Now that the first phase of The Summit, a massive retail and apartment development at Nicholasville Road and Man o’ War Boulevard, has begun opening, I thought it was time for updates on other major local construction projects.
Most notably, workers are making steady progress on the underground garage at CentrePointe, which has had many delays, design changes and money shortages since the Webb Companies broke ground on it nine years ago.
Ralph Coldiron, CenterPointe’s project coordinator, said the 700-space garage is scheduled to be finished Sept. 1. About a month after that, depending on the status of financing, work will begin either on the hotel or office building planned above it.
Plans now call for CentrePointe to be finished by the end of 2018 and include a Marriott hotel, a Residence Inn, a Jeff Ruby Steakhouse and a 12-story building that will have nine floors of offices and three floors of luxury condominiums.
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Scheduled to open by the end of this year is the five-story Field & Main building, a mixed-use development rising on East Main Street on the site of the old A1A bar complex. The $7.5 million project by developer Jeff Morgan will house Field & Main Bank offices and 24 two-bedroom condos.
It will be the first residential development on East Main Street since Phil Holoubek’s Main & Rose Lofts opened a decade ago. But Holoubek hopes to break ground in a couple of months on his long-delayed Main & Vine project, a five-story mixed-use building at the point where East Main and East Vine streets meet. It is to have 15,000 square feet of retail on the first floor, including a bank office, and 60 one- and two-bedroom apartments above.
Holoubek said he had hoped to get started earlier, but bids came in 12 percent higher than expected and construction drawings needed to be revised. The revised plans are now out for bid, he said.
Holoubek also hopes to break ground later this year on two projects he is developing for Community Ventures Corp. near the corner of East Third Street and Midland Avenue. One building, on the north side of Third, will have 5,000 square feet of retail, including a pizza restaurant and coffee shop, with 16 two-bedroom apartments.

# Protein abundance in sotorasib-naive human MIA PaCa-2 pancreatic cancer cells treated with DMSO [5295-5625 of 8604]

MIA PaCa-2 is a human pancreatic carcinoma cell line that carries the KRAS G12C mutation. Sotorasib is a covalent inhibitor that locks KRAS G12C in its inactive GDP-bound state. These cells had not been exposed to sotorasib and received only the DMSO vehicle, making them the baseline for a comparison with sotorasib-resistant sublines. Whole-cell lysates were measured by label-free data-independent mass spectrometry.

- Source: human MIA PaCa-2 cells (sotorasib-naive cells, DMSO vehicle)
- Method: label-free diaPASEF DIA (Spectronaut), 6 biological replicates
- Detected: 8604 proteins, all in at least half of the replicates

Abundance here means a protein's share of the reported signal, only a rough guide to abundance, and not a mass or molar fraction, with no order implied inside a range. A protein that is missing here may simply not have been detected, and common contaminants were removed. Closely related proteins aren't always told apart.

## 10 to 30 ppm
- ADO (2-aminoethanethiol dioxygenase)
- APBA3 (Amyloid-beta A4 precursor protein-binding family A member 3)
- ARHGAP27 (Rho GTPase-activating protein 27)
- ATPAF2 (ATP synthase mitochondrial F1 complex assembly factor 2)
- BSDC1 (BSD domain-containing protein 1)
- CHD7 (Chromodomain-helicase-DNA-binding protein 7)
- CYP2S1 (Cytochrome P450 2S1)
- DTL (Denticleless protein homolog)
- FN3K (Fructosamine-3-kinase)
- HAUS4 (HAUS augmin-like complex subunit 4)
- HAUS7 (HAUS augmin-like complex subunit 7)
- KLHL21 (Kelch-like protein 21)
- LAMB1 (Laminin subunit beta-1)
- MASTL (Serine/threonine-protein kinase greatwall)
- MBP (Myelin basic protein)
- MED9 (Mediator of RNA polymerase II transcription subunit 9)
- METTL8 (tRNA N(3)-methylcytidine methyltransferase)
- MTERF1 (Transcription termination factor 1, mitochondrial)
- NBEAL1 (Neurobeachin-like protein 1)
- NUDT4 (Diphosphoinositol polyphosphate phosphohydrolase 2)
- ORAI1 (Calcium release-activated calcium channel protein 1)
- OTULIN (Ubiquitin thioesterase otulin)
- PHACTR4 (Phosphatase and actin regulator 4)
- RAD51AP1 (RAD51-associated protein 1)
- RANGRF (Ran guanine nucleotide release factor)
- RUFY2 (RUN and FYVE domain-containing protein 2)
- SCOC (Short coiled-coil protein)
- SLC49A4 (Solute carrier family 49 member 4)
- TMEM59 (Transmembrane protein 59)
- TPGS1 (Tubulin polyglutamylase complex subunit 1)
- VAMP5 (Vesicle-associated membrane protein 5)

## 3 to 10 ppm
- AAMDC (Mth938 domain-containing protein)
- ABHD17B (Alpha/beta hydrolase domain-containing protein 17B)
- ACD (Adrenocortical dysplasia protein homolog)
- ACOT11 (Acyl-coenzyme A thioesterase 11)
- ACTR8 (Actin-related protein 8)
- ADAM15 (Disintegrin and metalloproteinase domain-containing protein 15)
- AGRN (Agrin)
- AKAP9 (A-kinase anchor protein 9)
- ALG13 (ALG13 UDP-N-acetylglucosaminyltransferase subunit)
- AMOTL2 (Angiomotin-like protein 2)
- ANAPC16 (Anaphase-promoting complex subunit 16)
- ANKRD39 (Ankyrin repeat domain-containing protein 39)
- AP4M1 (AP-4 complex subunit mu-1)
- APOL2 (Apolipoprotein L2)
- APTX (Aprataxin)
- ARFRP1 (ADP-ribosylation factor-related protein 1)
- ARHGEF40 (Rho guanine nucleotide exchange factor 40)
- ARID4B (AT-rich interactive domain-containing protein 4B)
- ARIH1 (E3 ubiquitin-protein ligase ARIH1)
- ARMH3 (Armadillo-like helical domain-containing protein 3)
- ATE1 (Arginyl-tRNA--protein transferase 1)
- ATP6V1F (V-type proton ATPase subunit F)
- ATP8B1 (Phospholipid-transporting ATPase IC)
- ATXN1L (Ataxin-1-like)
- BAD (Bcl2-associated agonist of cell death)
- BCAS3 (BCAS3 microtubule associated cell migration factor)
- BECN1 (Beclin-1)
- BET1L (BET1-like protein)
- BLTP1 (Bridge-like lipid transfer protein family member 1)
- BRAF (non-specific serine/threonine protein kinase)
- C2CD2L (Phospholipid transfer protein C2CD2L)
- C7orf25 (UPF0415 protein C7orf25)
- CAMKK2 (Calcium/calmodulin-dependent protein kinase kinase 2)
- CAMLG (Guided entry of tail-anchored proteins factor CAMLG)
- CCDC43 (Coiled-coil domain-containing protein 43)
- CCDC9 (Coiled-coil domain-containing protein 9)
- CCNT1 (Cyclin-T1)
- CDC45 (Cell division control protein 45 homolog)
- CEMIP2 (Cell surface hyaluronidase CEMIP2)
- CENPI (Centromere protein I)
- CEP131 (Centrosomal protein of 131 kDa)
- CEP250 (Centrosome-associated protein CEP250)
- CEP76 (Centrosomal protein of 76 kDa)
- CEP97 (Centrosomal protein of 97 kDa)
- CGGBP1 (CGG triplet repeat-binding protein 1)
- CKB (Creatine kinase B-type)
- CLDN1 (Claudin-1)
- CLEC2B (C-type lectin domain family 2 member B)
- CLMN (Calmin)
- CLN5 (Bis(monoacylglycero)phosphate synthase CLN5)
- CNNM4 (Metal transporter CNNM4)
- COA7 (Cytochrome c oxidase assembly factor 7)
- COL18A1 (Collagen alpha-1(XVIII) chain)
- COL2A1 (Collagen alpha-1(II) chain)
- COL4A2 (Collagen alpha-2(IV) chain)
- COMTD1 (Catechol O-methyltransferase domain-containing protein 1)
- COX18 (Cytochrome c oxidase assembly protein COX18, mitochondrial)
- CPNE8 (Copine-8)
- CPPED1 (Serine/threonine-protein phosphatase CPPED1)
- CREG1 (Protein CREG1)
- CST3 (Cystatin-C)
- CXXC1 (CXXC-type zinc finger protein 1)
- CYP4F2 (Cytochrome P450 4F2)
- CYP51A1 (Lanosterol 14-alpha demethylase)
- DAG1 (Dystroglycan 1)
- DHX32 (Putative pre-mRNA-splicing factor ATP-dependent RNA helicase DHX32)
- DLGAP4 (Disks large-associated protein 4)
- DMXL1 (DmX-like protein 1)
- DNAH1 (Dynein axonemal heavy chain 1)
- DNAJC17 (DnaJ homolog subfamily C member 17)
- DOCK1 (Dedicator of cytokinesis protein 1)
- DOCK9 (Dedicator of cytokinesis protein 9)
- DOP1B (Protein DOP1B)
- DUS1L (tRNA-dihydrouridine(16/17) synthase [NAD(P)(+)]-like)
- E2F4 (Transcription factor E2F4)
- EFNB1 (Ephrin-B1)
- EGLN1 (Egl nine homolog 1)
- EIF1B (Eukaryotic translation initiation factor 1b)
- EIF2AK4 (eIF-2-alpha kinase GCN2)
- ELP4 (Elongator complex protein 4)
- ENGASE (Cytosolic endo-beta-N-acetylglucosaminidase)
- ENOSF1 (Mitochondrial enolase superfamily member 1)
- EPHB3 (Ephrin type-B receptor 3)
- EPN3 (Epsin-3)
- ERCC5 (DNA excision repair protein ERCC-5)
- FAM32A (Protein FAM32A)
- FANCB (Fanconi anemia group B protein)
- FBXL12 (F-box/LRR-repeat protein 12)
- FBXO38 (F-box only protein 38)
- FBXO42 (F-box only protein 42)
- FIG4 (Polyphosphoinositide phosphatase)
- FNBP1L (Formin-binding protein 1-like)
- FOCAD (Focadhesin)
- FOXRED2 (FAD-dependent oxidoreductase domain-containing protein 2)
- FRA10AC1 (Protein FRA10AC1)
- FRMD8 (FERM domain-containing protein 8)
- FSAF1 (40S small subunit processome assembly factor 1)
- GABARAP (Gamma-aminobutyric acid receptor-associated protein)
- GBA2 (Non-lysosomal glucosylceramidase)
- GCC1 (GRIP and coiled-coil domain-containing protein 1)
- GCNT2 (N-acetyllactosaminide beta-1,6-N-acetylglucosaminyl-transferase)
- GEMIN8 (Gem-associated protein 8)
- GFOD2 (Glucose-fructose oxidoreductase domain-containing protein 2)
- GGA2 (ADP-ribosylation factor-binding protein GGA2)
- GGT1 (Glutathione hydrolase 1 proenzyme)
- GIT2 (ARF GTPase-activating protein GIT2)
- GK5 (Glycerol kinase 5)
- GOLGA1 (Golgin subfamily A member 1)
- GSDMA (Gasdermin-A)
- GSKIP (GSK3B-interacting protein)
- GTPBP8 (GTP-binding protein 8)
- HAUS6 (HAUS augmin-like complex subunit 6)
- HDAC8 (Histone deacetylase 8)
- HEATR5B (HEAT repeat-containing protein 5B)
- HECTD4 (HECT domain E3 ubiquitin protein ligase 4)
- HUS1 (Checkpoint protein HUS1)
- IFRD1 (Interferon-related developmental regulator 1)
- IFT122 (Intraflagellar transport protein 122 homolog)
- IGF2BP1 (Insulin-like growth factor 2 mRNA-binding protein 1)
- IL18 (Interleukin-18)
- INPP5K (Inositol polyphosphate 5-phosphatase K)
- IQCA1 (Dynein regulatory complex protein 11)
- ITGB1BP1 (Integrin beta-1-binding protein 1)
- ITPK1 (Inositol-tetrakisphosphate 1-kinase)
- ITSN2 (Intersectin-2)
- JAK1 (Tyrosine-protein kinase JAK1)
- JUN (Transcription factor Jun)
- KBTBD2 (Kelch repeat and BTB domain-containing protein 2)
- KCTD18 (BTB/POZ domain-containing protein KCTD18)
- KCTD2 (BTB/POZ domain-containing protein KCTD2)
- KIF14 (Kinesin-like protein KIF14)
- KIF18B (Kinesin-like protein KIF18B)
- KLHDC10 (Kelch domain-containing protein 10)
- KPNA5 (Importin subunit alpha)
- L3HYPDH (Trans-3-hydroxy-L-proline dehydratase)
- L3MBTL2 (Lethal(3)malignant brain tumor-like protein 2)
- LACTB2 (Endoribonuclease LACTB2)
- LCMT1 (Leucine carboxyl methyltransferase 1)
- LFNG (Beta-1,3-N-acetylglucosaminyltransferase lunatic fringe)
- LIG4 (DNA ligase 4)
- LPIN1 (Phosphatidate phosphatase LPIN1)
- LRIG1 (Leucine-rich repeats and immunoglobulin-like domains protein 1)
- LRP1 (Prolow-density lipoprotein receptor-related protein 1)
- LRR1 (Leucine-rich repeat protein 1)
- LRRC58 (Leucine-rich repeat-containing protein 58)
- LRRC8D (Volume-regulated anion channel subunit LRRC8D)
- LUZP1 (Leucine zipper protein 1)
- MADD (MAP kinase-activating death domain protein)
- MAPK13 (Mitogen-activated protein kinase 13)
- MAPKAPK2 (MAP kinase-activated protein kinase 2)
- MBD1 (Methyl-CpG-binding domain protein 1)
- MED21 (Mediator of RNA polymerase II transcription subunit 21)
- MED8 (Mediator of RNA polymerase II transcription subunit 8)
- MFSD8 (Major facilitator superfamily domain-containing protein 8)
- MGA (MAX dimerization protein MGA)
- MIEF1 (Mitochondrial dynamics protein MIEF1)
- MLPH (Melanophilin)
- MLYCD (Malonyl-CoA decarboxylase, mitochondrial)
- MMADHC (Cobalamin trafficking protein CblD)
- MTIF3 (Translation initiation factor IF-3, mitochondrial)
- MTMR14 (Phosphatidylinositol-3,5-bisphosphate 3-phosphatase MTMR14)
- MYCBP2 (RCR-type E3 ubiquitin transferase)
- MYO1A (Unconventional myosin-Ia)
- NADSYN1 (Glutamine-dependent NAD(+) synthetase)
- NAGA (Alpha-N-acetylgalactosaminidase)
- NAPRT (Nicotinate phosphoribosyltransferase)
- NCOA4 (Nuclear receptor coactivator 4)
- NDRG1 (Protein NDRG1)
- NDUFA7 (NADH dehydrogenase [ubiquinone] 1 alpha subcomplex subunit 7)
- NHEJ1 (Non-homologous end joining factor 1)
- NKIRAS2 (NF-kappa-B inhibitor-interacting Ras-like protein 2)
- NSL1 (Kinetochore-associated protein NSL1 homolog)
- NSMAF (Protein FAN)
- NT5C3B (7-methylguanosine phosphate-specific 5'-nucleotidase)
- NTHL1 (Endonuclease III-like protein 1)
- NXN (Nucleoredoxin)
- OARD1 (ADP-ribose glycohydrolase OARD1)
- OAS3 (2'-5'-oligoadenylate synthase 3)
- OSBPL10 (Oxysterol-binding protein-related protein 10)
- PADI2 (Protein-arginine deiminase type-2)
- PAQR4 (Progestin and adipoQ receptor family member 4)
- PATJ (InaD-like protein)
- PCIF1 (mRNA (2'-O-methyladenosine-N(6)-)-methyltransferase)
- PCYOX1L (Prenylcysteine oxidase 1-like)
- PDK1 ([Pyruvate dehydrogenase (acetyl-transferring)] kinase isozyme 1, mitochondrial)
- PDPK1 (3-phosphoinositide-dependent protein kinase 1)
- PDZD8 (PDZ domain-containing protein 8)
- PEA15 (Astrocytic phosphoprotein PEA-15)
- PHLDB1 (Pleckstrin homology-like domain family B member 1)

On the south side of Third, a building called “The Met” will have 15,000 square feet of retail, including a restaurant and bakery, and 34 one-bedroom and six two-bedroom apartments. Seventy percent of the two buildings’ apartments will be rented at market rates, with the other 30 percent designated “affordable” housing for tax-credit purposes.
The University of Kentucky has been a major source of new construction since 2004, when it began a $1 billion expansion of its medical facilities.
Since 2011, UK has spent more than $2.2 billion — or more than $1 million a day — on 126 campus projects totaling more than 6.3 million square feet of space. That includes 10 new residence halls built in partnership with Education Realty Trust. The Memphis-based company provided capital for construction of the residence halls, which it will own and manage for 50 years, sharing profits with the university.
Two major projects finished last fall were the $100 million Jacobs Science Building and a $65 million privately funded renovation and expansion of the Gatton College of Business and Economics. The $74 million University Flats student housing development will open in August, as will the $37.1 million Lewis Honors College.
One of the most high-profile projects on campus is a new $200 million-plus Student Center, which includes renovation of the 1938 portion of the old Student Center. The adjacent 1924 Alumni Gymnasium has been incorporated into the complex, and its classical façade is being restored.
Scheduled for completion later in 2018 are a new $265 million research building and a $49 million baseball stadium.
As UK finishes up its construction binge, another couple of projects should begin taking shape downtown: the Lexington Center expansion and Town Branch Commons linear park.
Lexington Center’s $250 million expansion and renovation is scheduled to begin in January 2018 and be finished by December 2020. It will include a new 100,000-square-foot exhibit hall and additional meeting space.
The Lexington Center Corp. also has sought development proposals for ground leases on the 20-acre surface lot between High and Maxwell Streets along South Broadway. Surface parking there and in what will become Town Branch Park will be replaced with garages.
SCAPE, a New York landscape architecture firm that won a design competition for the project four years ago, will soon be unveiling final designs. In March, it showed initial designs for a bicycle and pedestrian path.
Lexington has secured $40 million in federal, state and local grants and loans for Town Branch Commons. Businesswoman Ann Bakhaus and the Blue Grass Community Foundation are working to raise another $30 million in private funds for some of the park facilities.
Infrastructure work for Town Branch Commons will begin along Midland Avenue later this year, with most of the construction is planned for 2018 and 2019. Plans call for it to be finished in 2020.